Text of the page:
About 200 years ago, the British decided to bring Indians to Trinidad as indentured laborers to work in sugar plantations. The first ship that brought these laborers from India was called “Fatel Razack”, arriving in 1845 after a journey of five months, carrying 225 Indians, mostly in their 20s.
Most of these laborers were from agricultural and labouring classes of the Uttar Pradesh and Bihar regions. They mostly spoke Bhojpuri. These people were escaping poverty in India and seeking employment offered by the British for jobs primarily, between 1845–1917 in Trinidad.
Today, after so many years – Indians in Trinidad are still strongly holding on to their heritage and culture. It’s like the 80s of India and it seems like time has stopped in Trinidad.
Over the years, their last names changed from Prasad to Persaud, Shivshankar to Suesankar, and food names changed from Karela to Carailli yet they have kept the tradition alive!
Zee TV today is the only connect for them with their culture. Although the Bhojpuri dialect has diminished and people speak English today, they still love to watch Zee TV shows and movies in Hindi language with subtitles which connects them so deeply to the Indian roots.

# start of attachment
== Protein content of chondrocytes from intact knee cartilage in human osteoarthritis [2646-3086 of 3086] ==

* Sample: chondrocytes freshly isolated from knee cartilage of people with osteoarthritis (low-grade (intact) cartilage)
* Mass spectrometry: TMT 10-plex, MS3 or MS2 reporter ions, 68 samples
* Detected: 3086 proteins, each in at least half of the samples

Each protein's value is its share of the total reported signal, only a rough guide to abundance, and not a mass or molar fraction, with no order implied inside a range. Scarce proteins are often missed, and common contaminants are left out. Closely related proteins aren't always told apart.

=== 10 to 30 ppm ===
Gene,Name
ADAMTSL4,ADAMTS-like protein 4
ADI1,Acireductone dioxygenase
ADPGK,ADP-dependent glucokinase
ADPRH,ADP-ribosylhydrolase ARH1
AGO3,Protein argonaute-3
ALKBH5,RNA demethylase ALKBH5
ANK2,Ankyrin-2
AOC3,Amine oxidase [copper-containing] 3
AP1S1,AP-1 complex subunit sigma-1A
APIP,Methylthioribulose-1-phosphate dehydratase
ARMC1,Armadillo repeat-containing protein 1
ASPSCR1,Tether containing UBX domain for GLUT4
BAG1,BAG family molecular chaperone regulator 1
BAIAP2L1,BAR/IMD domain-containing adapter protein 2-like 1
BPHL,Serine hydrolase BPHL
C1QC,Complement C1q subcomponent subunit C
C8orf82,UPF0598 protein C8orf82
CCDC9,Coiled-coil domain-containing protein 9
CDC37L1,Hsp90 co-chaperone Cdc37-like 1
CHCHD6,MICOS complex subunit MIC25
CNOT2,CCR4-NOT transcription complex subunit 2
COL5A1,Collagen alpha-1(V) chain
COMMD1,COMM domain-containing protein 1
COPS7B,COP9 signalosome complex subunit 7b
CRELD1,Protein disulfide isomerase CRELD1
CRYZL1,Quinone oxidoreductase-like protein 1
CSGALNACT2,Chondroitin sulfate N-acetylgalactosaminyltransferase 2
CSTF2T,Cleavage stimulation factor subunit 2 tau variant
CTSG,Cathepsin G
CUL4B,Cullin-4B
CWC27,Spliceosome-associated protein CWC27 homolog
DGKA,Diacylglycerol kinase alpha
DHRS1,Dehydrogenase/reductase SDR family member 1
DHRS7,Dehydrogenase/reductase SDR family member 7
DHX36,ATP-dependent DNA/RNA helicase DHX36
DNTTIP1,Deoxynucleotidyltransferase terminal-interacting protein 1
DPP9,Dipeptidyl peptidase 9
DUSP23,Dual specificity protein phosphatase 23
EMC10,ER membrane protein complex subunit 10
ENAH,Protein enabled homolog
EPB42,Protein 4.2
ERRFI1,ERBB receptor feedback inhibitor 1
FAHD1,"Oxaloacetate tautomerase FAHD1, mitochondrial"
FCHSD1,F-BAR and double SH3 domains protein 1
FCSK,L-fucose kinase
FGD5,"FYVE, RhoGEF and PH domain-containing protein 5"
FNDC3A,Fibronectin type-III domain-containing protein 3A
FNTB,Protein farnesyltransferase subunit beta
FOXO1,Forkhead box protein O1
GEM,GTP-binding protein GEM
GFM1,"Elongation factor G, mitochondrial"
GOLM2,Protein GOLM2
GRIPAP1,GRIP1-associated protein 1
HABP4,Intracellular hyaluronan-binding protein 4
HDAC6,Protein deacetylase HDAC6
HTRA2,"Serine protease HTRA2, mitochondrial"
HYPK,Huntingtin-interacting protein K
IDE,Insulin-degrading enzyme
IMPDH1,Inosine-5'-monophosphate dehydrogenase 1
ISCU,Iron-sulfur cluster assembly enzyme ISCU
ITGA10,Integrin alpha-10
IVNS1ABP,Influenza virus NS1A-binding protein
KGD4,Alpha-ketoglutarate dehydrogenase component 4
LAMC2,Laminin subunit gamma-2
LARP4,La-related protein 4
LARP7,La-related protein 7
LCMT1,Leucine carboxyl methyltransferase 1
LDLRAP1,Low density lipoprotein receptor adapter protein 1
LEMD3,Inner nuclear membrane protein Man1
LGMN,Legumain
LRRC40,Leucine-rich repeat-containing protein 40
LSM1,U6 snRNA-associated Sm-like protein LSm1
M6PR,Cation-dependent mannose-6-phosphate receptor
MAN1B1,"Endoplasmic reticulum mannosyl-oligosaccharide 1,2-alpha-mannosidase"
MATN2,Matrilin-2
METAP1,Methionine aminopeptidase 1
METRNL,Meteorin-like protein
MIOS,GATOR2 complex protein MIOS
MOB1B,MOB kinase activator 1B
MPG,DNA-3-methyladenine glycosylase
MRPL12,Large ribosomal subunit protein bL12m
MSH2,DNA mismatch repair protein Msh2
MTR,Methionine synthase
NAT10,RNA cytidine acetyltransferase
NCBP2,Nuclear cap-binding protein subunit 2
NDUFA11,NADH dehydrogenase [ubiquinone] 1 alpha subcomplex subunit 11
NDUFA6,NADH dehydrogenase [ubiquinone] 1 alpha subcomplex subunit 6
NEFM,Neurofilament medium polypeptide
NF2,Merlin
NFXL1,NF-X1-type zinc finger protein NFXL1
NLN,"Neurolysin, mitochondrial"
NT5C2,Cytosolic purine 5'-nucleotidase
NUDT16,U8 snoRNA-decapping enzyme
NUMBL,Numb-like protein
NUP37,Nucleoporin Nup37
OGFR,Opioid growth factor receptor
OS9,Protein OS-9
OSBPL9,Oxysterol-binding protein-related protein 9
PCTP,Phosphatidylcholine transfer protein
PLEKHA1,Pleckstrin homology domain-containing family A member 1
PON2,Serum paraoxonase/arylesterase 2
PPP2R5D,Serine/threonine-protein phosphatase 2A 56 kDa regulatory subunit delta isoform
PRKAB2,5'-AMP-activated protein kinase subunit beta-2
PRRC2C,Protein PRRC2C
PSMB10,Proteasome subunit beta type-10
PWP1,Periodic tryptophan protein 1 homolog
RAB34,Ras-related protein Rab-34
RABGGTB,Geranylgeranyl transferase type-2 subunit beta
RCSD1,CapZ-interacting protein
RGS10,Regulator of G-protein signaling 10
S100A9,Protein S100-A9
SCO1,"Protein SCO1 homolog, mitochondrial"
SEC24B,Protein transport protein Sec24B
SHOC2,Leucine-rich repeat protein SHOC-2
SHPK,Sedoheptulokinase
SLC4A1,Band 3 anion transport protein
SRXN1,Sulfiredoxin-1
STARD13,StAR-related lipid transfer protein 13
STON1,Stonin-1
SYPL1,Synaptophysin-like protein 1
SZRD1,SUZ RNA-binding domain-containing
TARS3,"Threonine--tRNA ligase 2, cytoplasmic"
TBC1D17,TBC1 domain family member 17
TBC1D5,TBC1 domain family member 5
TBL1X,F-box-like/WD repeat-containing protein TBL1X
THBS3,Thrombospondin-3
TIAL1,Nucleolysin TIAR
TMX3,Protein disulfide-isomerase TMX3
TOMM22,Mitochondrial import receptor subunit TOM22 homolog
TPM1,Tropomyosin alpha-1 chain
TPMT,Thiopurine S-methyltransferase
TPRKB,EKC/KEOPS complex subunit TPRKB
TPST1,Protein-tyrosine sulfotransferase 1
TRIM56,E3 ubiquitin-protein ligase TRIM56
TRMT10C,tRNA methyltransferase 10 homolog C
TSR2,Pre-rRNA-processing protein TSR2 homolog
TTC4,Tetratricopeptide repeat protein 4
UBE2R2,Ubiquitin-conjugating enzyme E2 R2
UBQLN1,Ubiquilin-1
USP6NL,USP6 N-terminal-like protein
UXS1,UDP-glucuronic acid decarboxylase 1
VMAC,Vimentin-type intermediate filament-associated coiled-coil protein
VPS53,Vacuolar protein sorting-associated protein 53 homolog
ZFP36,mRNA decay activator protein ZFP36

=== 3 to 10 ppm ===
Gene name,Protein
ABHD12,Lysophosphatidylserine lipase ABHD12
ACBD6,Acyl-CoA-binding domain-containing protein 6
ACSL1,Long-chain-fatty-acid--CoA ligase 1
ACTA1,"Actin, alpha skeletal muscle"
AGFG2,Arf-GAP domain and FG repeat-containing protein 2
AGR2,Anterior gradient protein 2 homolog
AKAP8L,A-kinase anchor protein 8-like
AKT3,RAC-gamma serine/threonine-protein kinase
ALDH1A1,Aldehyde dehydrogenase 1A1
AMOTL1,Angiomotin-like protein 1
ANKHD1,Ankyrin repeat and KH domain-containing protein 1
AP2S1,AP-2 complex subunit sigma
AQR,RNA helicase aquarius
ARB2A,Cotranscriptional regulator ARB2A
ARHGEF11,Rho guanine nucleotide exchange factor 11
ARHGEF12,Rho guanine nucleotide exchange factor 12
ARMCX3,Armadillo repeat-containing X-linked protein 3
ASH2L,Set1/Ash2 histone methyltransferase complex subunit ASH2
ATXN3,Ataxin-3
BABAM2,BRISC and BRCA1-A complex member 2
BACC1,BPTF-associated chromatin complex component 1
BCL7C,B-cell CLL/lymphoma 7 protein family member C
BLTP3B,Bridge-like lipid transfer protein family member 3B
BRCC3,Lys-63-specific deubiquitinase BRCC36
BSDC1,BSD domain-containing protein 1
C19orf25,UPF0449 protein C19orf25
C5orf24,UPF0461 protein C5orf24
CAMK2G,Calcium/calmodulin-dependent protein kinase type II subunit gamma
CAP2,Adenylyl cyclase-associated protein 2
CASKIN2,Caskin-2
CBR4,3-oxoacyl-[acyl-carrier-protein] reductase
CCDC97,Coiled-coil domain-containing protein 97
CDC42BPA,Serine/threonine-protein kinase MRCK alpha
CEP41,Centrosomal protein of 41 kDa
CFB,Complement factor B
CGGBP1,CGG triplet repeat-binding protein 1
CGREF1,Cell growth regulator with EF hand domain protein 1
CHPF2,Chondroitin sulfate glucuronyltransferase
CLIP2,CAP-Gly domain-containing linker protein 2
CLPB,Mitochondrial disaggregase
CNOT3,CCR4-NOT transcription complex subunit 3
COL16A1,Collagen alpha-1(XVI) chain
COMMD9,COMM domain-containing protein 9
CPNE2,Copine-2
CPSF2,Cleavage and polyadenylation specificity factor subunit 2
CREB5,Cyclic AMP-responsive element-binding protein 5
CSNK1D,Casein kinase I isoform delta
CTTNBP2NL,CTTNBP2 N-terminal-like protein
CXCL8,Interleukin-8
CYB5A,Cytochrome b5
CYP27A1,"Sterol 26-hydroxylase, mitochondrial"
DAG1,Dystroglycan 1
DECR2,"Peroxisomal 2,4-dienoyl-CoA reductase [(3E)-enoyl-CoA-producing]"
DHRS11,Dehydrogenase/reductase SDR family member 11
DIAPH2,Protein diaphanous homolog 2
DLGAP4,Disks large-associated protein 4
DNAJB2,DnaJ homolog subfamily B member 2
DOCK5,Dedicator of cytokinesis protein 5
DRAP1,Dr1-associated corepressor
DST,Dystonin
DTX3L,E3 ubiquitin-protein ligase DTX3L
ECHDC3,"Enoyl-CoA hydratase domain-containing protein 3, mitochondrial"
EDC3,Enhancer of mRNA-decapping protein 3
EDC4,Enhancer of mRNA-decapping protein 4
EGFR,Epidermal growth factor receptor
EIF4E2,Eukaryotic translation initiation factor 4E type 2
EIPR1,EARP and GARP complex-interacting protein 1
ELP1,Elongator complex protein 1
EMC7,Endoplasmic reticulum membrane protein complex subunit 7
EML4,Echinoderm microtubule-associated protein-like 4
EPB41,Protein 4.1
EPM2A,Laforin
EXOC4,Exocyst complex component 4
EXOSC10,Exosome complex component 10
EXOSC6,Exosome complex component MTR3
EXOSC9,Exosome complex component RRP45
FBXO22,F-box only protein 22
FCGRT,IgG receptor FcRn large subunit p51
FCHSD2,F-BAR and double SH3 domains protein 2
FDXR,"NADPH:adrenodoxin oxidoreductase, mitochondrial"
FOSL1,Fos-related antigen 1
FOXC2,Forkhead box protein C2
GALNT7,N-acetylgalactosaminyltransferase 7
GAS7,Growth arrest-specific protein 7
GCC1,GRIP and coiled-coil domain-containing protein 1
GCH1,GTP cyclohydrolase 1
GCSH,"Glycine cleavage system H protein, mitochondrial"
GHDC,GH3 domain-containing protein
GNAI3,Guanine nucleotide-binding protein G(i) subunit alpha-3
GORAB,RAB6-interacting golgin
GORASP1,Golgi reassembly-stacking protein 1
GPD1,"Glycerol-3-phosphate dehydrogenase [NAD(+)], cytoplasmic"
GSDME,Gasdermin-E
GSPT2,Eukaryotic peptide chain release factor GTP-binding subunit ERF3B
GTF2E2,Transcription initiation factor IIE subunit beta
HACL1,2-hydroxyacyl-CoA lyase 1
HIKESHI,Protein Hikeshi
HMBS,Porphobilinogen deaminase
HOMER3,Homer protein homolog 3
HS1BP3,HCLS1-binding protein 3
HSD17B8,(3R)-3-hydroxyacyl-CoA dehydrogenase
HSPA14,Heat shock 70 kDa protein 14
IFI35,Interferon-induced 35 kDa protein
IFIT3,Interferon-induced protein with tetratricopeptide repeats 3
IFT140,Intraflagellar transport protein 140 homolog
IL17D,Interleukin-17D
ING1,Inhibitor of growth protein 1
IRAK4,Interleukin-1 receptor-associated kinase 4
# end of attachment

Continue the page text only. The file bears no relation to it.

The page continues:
This was witnessed at the Zee TV booth during the biggest Diwali outside of India called “Divali Nagar” which is celebrated in Trinidad over a period of 9 days every year! People in Trinidad religiously follow the customs from performing puja every day, sticking to vegetarian food, gathering for bhajans to re-enactment of Ramleela (which is done in English). Thousands of people stopped at the ZEE booth and it was amazing to see the outpouring of love from the community, and their deep appreciation for ZEE’s programming and commitment to culture.